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Temperatures are still low, low, low today. The city won’t break out of the low 20s until Friday afternoon (and even then, it’ll be 30 degrees). Still, it’s not as bad in D.C. as it is in Chicago, where the wind chill dipped below -50 on Wednesday.

LEADING THE MORNING NEWS:

  • For two months in 2015, District officials tried to get everyone who overdosed on opioids into a promising treatment program. Then it stopped, and several of the city’s top substance abuse officials from that time still want to know why. On this week’s City Paper cover, a look at the Heroin SBIRT program and why it fell by the wayside.

  • City Paper reported last week that public officials exaggerated the financial benefits that a new sports arena would bring to businesses based in wards 7 and 8. Now, we’ve spoken with a business owner who says that he was overlooked for work on the project at the hands of an out-of-state company—a decision that ultimately proved the final blow for his business.

  • A historic cold snap across the mid-Atlantic and midwest resulted in a spike of outreach to D.C.’s Department of Human Services. The Post has a moving look at how the dangerously low temperatures affects homeless Washingtonians.

  • About a dozen people testified during a Wednesday hearing about the nomination of Lewis Ferebee as the new DC Public Schools chancellor, asking him to elevate the office and work with “integrity, transparency…and equity.” “You must work closely with those who are actually tasked with implementing our most important education policies: those who serve in our schools,” one Washington Teachers’ Union member reportedly said. “Your predecessors and most of the people working in your central office did not and do not do this.”

LOOSE LIPS LINKS, by Mitch Ryals (tips? mryals@washingtoncitypaper.com)

  • Councilmember Charles Allen responds to City Paper’s report on D.C. charter schools’ exemption from the Freedom of Information Act. [Twitter]

  • What does it mean to work for the federal government now? [WAMU]

  • A bill that allows D.C. to bypass the bid process for a contract to operate the city’s lottery and sports gambling operations passed out of committee yesterday. It will now go to the full Council. [Twitter]

  • A petition circulated by a group that wants a middle school where the shuttered Shaw Junior High School stands surpassed 1,500 signatures. [DC Line]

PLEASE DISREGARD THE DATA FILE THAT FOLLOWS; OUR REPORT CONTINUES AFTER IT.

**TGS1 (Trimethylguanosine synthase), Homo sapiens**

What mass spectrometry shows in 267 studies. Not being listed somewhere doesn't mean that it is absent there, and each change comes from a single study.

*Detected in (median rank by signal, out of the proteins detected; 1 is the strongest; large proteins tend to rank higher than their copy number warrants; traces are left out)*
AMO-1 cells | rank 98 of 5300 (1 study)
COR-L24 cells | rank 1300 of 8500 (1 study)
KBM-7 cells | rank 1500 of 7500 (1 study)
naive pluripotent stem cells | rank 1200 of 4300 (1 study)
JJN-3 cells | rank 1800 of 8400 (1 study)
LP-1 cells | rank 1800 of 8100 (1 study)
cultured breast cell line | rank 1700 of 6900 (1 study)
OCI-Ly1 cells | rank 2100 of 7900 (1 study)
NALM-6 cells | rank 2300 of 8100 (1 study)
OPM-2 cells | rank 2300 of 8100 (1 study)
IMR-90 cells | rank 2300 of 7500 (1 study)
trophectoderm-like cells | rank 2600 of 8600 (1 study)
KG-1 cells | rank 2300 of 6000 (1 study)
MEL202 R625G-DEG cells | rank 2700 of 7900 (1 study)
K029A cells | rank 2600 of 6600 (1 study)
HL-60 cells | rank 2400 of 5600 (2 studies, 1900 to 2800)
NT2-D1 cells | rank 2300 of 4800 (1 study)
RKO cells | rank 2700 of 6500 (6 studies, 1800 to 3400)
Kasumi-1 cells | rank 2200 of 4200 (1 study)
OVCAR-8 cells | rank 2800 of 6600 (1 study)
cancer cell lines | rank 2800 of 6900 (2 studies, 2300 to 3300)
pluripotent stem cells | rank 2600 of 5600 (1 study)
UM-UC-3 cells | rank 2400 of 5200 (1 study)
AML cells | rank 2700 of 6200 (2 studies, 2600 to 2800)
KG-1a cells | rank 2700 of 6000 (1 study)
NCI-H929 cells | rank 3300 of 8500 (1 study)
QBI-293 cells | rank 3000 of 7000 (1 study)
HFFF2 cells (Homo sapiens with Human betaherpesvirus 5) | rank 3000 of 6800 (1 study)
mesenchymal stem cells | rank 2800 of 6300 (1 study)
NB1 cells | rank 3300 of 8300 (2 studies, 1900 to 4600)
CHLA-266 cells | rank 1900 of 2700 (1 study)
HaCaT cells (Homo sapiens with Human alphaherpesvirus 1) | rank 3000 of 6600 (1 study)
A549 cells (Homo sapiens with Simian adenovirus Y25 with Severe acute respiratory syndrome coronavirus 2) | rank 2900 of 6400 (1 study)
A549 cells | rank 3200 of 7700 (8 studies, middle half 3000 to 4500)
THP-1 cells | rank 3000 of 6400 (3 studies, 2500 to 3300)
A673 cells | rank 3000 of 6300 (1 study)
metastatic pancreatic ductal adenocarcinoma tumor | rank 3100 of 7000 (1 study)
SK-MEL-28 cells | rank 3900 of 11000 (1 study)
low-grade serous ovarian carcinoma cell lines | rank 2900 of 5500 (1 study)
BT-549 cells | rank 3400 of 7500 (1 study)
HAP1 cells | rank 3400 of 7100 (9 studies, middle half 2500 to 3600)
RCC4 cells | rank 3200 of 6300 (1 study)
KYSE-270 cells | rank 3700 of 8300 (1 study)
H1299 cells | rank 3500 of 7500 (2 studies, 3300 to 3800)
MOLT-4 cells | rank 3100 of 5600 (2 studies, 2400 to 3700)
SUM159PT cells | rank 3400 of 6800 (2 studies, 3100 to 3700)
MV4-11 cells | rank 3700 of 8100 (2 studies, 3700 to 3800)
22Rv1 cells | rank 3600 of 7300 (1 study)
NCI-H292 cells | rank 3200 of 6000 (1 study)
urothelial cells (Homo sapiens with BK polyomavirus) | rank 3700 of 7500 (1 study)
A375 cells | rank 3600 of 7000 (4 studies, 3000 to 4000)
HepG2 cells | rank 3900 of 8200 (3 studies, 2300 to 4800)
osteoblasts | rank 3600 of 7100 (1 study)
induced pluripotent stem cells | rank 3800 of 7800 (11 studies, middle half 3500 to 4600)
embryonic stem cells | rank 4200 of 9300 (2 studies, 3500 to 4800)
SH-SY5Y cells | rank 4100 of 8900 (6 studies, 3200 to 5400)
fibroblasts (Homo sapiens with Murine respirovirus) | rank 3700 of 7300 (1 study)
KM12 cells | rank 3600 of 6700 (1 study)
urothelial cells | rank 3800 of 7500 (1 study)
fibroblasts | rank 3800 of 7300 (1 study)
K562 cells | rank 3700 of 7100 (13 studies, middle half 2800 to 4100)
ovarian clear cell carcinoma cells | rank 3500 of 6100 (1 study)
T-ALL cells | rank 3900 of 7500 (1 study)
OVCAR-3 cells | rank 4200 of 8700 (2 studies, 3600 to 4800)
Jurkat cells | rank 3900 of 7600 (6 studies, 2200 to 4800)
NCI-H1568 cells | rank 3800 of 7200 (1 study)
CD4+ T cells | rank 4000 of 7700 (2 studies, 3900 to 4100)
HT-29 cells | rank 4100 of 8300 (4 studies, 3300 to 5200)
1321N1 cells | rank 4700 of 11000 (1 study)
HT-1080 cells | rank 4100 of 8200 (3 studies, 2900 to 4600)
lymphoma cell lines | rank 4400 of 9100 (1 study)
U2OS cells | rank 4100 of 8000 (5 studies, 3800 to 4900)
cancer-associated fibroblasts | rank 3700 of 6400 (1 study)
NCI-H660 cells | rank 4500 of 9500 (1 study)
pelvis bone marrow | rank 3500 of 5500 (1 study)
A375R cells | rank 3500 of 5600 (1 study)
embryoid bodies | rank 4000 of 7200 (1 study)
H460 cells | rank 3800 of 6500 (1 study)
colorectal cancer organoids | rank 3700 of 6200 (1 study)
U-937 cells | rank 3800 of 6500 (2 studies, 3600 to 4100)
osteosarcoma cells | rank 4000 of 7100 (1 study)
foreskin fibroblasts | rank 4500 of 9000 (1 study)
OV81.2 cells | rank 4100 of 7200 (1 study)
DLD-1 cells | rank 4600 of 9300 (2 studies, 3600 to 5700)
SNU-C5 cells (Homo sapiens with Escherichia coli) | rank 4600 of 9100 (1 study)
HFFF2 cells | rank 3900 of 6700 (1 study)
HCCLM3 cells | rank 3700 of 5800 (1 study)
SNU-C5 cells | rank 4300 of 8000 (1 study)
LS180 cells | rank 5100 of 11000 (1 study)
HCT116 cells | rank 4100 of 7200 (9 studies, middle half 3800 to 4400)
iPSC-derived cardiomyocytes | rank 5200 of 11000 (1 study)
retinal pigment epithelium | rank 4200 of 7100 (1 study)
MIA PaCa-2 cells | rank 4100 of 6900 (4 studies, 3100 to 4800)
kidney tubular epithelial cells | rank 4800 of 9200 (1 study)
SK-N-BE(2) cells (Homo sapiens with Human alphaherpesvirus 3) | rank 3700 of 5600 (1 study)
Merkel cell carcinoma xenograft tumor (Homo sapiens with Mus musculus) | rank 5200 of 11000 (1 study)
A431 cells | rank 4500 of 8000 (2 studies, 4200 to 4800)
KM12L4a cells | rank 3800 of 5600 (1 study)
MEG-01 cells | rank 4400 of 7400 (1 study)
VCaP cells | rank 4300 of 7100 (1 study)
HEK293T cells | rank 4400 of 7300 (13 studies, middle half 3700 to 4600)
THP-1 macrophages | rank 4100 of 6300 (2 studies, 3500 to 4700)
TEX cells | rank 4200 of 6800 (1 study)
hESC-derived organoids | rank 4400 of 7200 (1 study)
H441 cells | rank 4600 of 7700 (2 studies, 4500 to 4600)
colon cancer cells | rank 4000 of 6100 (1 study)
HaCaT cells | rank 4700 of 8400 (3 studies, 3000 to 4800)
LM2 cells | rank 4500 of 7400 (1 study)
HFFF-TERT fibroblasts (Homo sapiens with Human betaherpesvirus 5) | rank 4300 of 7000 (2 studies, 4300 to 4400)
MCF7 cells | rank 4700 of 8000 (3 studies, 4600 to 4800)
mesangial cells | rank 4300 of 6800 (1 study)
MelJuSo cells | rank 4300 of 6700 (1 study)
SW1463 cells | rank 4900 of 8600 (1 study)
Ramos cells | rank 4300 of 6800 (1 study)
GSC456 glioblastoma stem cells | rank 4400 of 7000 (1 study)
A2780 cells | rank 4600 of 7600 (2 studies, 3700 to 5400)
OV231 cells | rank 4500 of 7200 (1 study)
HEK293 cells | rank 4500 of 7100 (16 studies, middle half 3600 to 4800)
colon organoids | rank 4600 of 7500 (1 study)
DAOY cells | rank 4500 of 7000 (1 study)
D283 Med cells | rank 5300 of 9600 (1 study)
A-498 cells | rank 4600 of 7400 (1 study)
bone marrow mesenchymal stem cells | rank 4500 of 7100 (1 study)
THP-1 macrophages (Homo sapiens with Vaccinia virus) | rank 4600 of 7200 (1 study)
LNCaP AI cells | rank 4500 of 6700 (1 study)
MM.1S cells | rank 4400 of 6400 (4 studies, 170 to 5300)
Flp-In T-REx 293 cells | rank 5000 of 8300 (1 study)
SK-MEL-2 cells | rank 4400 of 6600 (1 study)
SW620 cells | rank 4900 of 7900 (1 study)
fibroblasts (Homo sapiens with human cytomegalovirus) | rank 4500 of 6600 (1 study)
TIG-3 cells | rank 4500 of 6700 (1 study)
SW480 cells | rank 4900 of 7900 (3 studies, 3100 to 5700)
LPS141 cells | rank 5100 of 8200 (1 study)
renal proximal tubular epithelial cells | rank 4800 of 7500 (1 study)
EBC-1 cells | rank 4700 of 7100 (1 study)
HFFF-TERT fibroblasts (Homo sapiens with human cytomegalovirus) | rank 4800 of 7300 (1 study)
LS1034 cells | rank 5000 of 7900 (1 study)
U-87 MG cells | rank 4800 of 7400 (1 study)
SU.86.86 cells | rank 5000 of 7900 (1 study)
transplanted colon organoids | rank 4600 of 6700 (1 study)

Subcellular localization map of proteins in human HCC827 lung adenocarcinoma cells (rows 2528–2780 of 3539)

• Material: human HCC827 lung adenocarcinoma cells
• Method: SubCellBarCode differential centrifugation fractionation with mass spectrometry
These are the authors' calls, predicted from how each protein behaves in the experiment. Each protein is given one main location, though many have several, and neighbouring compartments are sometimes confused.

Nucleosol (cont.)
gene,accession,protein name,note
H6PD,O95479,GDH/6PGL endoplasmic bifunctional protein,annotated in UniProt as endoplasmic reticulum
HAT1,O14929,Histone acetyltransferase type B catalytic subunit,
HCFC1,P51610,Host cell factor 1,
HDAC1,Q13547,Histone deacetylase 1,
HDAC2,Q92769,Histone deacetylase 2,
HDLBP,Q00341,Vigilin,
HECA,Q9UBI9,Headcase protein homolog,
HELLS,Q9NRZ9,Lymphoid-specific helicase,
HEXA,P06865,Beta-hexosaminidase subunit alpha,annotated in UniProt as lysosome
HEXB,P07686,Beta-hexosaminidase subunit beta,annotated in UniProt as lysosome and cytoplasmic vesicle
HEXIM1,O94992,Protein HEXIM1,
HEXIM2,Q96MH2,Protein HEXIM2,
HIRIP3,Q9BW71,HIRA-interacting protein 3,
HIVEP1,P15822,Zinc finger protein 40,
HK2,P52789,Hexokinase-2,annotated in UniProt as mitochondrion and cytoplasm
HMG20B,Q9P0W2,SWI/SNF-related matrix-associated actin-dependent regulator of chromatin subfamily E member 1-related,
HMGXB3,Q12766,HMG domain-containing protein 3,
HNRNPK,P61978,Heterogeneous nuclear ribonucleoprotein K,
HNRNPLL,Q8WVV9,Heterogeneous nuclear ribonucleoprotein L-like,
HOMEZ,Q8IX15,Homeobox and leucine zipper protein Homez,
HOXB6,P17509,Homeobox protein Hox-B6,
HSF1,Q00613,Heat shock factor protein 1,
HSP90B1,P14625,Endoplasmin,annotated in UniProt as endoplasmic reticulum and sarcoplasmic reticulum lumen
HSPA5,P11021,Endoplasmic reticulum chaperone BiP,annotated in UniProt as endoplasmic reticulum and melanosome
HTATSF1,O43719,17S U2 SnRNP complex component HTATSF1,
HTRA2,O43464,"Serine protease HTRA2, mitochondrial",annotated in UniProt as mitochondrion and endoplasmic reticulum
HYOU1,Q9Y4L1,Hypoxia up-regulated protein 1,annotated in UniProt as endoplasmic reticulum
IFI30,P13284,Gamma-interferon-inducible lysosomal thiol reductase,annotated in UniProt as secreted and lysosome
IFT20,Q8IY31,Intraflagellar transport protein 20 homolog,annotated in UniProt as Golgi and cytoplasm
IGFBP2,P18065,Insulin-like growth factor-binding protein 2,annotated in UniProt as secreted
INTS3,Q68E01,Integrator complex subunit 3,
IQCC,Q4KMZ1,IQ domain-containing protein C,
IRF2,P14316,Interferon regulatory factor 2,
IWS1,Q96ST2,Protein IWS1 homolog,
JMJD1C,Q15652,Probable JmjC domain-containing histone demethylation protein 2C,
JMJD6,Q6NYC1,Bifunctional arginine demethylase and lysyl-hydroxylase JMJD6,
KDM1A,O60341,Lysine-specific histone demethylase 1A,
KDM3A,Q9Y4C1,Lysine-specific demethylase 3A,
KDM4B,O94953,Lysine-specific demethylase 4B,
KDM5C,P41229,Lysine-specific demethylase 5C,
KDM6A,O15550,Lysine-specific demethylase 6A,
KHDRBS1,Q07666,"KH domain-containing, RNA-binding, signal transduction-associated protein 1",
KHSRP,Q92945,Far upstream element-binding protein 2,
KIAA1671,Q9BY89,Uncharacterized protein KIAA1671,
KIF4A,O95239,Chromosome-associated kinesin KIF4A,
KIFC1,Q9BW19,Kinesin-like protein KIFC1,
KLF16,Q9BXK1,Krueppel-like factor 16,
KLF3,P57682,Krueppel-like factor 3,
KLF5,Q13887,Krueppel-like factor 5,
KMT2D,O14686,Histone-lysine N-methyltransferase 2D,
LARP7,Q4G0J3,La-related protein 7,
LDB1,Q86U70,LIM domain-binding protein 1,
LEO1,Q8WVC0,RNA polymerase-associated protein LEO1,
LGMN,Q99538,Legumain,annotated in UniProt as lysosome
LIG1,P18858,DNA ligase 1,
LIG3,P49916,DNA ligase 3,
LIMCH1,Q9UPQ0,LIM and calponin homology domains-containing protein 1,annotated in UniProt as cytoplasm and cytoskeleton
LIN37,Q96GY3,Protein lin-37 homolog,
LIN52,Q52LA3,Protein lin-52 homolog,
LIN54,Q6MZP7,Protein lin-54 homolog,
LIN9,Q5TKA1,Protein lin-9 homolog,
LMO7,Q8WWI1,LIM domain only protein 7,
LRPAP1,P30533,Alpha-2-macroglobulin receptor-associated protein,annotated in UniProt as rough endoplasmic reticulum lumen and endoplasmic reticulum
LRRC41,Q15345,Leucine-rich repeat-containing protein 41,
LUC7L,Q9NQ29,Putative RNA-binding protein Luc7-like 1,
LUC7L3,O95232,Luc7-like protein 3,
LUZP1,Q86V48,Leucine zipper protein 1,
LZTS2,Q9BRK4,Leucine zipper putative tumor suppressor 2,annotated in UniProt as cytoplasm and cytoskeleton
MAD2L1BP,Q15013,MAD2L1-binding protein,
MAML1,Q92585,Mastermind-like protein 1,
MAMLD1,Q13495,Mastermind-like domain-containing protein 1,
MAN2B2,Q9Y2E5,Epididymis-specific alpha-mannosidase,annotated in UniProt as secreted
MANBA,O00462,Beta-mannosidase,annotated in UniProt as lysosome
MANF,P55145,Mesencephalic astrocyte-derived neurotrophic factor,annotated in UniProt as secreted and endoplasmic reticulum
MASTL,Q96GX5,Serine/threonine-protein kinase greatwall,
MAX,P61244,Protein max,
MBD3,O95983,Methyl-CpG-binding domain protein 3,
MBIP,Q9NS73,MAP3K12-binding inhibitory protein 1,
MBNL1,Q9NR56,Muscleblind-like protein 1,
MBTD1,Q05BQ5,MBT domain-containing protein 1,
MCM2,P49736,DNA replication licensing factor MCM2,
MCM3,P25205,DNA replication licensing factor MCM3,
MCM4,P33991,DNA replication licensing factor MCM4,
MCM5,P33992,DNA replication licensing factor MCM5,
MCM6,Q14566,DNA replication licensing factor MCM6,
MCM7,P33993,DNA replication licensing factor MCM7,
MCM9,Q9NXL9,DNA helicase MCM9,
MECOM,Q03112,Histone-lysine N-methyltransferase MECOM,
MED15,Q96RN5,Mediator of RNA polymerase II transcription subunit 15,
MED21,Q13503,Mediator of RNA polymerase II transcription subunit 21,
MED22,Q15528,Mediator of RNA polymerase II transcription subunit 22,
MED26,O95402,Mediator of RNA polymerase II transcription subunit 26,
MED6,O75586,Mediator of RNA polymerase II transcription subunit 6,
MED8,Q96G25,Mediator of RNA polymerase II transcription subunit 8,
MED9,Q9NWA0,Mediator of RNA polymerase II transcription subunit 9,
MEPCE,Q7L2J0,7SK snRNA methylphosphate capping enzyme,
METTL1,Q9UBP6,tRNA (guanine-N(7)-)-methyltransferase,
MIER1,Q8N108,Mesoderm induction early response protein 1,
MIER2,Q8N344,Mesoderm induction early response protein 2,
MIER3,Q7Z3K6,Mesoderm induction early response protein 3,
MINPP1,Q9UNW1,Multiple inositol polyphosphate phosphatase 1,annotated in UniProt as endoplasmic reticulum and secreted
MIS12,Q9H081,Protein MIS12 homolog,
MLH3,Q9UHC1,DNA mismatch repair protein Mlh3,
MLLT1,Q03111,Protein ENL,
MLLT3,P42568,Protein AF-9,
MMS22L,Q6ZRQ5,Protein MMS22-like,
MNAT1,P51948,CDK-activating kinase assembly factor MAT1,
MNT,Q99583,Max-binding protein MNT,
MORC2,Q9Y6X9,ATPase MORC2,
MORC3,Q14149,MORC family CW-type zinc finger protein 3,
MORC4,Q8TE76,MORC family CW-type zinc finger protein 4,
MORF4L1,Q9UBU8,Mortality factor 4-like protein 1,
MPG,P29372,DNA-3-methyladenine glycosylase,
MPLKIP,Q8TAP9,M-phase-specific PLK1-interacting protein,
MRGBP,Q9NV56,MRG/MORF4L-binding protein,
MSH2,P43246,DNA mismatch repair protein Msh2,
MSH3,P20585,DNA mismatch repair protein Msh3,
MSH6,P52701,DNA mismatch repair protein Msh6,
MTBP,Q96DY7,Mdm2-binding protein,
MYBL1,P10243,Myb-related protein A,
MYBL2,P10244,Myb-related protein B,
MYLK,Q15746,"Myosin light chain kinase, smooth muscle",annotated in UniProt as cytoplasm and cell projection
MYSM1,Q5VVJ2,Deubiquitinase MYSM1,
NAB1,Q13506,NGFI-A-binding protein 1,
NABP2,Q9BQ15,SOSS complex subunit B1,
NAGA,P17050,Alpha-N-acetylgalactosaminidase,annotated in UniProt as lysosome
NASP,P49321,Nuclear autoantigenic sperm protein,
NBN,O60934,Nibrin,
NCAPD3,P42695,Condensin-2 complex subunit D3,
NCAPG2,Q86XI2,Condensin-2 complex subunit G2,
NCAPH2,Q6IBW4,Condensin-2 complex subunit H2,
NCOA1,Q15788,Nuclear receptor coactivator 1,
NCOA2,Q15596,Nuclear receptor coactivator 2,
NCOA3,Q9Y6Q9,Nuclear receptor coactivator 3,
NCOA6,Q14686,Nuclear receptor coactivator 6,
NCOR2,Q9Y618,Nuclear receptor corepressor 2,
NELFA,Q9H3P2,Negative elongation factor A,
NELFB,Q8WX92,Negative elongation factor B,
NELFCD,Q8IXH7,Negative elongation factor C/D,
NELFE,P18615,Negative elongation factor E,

• Ward 4 Councilmember Brandon Todd wants everyone to ride the bus to work next Monday. [Greater Greater Washington]

YOUNG & HUNGRY LINKS, by Laura Hayes (tips? lhayes@washingtoncitypaper.com)

  • What D.C. chefs learned when they stepped away from their restaurants to help feed furloughed federal workers. [WCP]

  • Juliigets two stars from critic Tom Sietsema. [Post]

  • Try new soul food on Barracks Row starting Feb. 2. [PoPville]

ARTS LINKS, by Matt Cohen (tips? mcohen@washingtoncitypaper.com)

  • D.C.’s jazz scene is tops, but as the Kennedy Center’s artistic director for jazz, Jason Moran, is bringing jazz greats from all over the world to the city. [Post]

  • The Exorcist Stairs in Georgetown becoming a historic landmark actually has nothing to do with The Exorcist. [DCist]

  • The new music video from D.C.’s Lightmare will make you want to punch a nazi then have a dance party. [Hometown Sounds]

HOUSING COMPLEX LINKS, by Morgan Baskin (tips? mbaskin@washingtoncitypaper.com)

  • The Department of Human Services says that the service provider for a Ward 7 homeless shelter appeared to falsify its personnel documentation. [WCP]

  • A look at the Maryland website that gives prospective buyers information about properties listed in “opportunity zones,” including a chance “to find anything from opportunity funds to vacant land to completed developments currently on the market.” [Urban Turf]

  • Affordable housing advocates suggest policy changes to keep rental housing prices down while Amazon builds a presence in the region. [WAMU]

  • How jurisdictions are (or aren’t) addressing diverse affordable housing needs. [Kojo Show]

SPORTS LINKS, by Kelyn Soong (tips? ksoong@washingtoncitypaper.com)

  • Caps defenseman Brooks Laich has a reputation for his all-business demeanor. But to teammates, he’s known as someone who leads with laughs. [WCP]

  • The Washington Spirit announced a broadcasting deal with Monumental Sports Network and NBC Sports Washington that will provide fans with “a minimum of 12 Spirit games” on local TV and digital broadcasts.

  • Longtime NFL defensive coordinator Rob Ryan is coming to D.C. as the local NFL team’s inside linebackers coach. [ESPN]

HAPPENING TODAY, by Kayla Randall (tips? krandall@washingtoncitypaper.com)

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